Browse Prior Art Database

Secondary Cache Daughterboard Assembly for 486/386-Based Personal Computers

IP.com Disclosure Number: IPCOM000111338D
Original Publication Date: 1994-Feb-01
Included in the Prior Art Database: 2005-Mar-26
Document File: 2 page(s) / 52K

Publishing Venue

IBM

Related People

Dunnihoo, JC: AUTHOR

Abstract

Proposed is a design for implementing L2 cache on a daughterboard that derives all necessary control and data signals through a standard microprocessor socket. This design provides a means to add external cache function to non-cached computer systems. It also provides the computer manufacturer with the capability to differentiate low- and high-end models without the need for additional cache-upgrade hardware.

This text was extracted from an ASCII text file.
This is the abbreviated version, containing approximately 63% of the total text.

Secondary Cache Daughterboard Assembly for 486/386-Based Personal
Computers

      Proposed is a design for implementing L2 cache on a
daughterboard that derives all necessary control and data signals
through a standard microprocessor socket.  This design provides a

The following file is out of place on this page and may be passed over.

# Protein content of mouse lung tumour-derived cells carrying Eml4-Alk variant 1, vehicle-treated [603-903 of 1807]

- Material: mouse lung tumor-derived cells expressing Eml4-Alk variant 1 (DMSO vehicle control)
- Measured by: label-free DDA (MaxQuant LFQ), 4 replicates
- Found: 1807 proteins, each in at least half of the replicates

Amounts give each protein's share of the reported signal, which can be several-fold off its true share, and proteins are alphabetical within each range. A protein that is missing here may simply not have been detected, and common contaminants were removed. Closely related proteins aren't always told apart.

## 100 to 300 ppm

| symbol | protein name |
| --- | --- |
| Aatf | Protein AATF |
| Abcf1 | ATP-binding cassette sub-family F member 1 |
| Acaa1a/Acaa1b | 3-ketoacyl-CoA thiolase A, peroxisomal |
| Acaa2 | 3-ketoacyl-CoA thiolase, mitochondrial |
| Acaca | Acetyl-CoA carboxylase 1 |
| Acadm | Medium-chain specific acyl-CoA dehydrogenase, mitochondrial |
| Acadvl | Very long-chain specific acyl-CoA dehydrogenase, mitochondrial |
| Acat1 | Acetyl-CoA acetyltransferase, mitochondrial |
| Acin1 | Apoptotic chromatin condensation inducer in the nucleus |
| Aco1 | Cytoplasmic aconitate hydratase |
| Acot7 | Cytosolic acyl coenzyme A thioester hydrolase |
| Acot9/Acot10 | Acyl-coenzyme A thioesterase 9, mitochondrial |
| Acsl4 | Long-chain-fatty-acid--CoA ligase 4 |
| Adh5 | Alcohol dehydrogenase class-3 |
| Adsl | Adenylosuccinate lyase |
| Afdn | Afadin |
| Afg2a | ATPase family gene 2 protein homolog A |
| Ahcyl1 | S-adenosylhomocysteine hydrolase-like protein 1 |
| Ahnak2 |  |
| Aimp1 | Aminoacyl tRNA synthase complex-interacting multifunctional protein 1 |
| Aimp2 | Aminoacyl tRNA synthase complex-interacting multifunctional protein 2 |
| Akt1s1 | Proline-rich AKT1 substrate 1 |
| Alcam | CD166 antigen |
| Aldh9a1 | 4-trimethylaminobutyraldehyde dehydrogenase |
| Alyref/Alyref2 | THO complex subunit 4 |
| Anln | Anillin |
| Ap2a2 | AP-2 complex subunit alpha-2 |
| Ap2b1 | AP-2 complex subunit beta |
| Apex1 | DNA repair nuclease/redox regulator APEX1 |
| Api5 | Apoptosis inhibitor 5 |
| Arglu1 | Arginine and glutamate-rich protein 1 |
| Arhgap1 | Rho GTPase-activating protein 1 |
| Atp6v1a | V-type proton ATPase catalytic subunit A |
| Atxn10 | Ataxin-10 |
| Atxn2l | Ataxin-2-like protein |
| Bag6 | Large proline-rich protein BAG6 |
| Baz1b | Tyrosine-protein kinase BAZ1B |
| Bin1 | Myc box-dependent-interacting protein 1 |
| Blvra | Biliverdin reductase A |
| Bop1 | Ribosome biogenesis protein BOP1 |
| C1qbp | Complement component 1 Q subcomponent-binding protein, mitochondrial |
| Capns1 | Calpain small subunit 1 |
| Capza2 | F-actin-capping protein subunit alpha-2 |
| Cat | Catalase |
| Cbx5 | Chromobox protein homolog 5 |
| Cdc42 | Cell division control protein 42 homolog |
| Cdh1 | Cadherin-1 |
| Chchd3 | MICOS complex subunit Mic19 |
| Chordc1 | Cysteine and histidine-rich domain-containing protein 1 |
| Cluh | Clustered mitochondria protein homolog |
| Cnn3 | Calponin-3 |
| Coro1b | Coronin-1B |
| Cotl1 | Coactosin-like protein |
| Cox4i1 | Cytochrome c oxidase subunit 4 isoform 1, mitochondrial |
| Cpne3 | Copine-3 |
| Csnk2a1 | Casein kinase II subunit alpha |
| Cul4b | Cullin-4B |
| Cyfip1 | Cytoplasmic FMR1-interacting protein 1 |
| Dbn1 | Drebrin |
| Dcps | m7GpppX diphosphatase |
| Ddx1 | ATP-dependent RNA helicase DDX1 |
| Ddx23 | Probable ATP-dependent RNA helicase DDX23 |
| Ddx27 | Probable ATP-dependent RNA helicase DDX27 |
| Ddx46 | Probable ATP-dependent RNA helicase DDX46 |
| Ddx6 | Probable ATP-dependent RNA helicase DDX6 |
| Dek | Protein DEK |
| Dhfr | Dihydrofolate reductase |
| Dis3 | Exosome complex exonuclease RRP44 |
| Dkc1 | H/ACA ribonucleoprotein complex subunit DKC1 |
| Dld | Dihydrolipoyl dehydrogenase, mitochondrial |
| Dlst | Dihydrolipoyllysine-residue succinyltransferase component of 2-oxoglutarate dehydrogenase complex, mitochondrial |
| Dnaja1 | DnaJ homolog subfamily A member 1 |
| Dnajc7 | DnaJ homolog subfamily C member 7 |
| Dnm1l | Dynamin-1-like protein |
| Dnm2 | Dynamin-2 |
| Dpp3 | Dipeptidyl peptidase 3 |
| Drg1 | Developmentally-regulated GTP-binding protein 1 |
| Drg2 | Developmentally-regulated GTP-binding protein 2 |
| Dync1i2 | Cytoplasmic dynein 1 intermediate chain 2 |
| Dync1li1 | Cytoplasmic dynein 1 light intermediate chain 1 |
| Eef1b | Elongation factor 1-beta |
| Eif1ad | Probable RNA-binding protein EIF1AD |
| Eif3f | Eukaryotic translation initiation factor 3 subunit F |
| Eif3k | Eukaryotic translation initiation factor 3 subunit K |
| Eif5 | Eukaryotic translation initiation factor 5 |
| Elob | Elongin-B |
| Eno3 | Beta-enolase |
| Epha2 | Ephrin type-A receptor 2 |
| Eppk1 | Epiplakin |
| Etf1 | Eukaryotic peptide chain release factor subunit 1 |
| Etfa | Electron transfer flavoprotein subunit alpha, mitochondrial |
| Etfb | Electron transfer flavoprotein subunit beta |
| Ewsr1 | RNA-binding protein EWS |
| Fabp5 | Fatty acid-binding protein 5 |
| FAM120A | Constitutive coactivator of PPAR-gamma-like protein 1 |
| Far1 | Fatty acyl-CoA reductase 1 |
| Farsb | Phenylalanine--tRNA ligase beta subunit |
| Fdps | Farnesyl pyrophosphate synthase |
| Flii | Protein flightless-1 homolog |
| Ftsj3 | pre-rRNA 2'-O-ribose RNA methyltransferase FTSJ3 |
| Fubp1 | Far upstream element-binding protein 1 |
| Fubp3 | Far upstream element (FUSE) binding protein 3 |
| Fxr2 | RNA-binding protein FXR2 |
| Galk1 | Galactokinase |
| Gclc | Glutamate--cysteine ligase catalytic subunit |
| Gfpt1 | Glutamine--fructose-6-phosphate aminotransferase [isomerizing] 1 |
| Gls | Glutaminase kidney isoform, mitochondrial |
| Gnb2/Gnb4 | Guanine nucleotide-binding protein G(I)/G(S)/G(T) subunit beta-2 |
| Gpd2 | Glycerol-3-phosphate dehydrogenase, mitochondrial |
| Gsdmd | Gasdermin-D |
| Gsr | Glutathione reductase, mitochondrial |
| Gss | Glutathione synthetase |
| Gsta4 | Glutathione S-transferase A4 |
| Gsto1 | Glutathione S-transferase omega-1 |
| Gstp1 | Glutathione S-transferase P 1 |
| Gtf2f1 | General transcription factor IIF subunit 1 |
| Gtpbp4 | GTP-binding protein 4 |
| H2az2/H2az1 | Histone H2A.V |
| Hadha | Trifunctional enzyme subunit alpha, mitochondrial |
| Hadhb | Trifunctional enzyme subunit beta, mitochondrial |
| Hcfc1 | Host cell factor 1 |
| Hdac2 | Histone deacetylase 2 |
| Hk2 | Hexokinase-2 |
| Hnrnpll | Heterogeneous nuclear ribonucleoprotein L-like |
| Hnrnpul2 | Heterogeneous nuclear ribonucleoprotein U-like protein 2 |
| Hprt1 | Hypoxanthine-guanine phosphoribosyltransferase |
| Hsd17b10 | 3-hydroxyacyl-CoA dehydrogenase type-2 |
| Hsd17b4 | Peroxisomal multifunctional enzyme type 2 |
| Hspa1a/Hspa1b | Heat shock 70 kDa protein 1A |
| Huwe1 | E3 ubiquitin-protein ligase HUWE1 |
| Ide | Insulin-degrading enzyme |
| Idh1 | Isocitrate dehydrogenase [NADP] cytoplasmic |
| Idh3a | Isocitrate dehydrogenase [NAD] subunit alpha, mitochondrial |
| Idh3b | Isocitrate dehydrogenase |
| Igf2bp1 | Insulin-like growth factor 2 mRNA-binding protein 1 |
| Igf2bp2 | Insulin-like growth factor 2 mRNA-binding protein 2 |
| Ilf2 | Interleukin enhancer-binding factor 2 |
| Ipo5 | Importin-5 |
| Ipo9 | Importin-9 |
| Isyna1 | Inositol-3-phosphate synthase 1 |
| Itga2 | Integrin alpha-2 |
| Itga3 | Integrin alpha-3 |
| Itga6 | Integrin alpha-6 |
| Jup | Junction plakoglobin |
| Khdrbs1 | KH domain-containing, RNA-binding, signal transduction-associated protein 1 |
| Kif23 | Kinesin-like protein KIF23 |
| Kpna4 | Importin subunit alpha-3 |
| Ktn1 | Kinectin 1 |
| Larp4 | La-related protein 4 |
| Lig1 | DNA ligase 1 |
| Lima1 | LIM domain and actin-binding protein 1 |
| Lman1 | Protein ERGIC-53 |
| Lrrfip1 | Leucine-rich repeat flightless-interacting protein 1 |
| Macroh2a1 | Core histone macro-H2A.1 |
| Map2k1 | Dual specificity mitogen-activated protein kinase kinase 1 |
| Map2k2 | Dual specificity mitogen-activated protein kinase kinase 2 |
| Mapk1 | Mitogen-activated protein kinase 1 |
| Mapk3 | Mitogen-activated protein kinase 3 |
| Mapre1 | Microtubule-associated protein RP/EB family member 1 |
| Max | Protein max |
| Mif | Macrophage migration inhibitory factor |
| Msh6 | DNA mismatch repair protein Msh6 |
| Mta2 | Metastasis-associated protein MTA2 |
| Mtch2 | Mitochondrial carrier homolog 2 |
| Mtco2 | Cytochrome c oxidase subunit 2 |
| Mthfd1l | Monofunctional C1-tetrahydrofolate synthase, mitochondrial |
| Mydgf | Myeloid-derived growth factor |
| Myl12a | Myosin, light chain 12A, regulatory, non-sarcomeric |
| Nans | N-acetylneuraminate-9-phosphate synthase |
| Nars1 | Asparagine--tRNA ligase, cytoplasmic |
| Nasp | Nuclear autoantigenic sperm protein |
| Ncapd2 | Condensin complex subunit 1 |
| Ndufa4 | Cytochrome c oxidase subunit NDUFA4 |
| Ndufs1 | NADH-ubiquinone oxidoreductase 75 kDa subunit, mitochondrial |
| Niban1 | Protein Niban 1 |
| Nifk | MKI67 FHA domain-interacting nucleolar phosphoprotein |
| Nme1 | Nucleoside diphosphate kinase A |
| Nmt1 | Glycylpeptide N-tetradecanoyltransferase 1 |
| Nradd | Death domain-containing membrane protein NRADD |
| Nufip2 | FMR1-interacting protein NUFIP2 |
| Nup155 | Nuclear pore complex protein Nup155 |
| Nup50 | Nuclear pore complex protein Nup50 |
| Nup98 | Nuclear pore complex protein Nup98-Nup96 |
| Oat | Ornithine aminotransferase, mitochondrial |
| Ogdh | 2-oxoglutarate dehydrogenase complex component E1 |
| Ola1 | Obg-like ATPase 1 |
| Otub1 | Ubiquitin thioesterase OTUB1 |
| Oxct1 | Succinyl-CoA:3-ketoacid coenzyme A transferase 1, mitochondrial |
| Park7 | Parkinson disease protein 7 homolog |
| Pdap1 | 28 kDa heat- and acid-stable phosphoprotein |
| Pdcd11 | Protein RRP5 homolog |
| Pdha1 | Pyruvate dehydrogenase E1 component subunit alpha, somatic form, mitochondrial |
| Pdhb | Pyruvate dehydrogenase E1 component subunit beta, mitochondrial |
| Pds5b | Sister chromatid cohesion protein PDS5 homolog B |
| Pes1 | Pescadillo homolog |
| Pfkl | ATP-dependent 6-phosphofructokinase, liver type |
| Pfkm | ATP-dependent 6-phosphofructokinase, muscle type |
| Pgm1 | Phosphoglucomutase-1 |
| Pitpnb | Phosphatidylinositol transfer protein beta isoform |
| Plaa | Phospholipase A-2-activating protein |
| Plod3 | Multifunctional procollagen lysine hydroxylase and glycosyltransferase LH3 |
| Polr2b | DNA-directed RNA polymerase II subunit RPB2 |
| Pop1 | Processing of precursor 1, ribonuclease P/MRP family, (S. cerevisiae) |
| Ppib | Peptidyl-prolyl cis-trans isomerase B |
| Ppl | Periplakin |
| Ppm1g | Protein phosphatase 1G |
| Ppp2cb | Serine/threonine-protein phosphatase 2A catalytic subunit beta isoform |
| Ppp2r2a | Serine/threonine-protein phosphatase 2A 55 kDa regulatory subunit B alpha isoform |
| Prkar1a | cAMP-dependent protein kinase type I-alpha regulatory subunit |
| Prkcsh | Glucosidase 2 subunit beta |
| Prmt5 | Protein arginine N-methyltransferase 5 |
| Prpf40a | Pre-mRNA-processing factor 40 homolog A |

means to add external cache function to non-cached computer systems.
It also provides the computer manufacturer with the capability to
differentiate low- and high-end models without the need for
additional cache-upgrade hardware.

      Currently, external cache must be designed directly and
permanently into a motherboard design.  If cheaper, lower performance
versions of the card are to be offered, then the permanent cache must
be designed with an option to disable it and leave those components
off the board.  However, this eliminates only the cost of the
components from the low-end board.  Engineering costs and cycle time
detractors must still be shared by all levels of the card.

The proposed design has the following advantages over prior art:

1.  No extra components or sockets required on the motherboard.

2.  Design costs for cache subsystem can be divided over just those
    high-end products that use it.

3.  Cache/no-Cache features can be determined at system-build level,
    just like hard drive size, modem/no-modem, etc. (build to order).

4.  Existing and competing designs could be "supercharged" with a
    combination cache and DX2 or IBM Blue-Lightning processor
    upgrade.

5...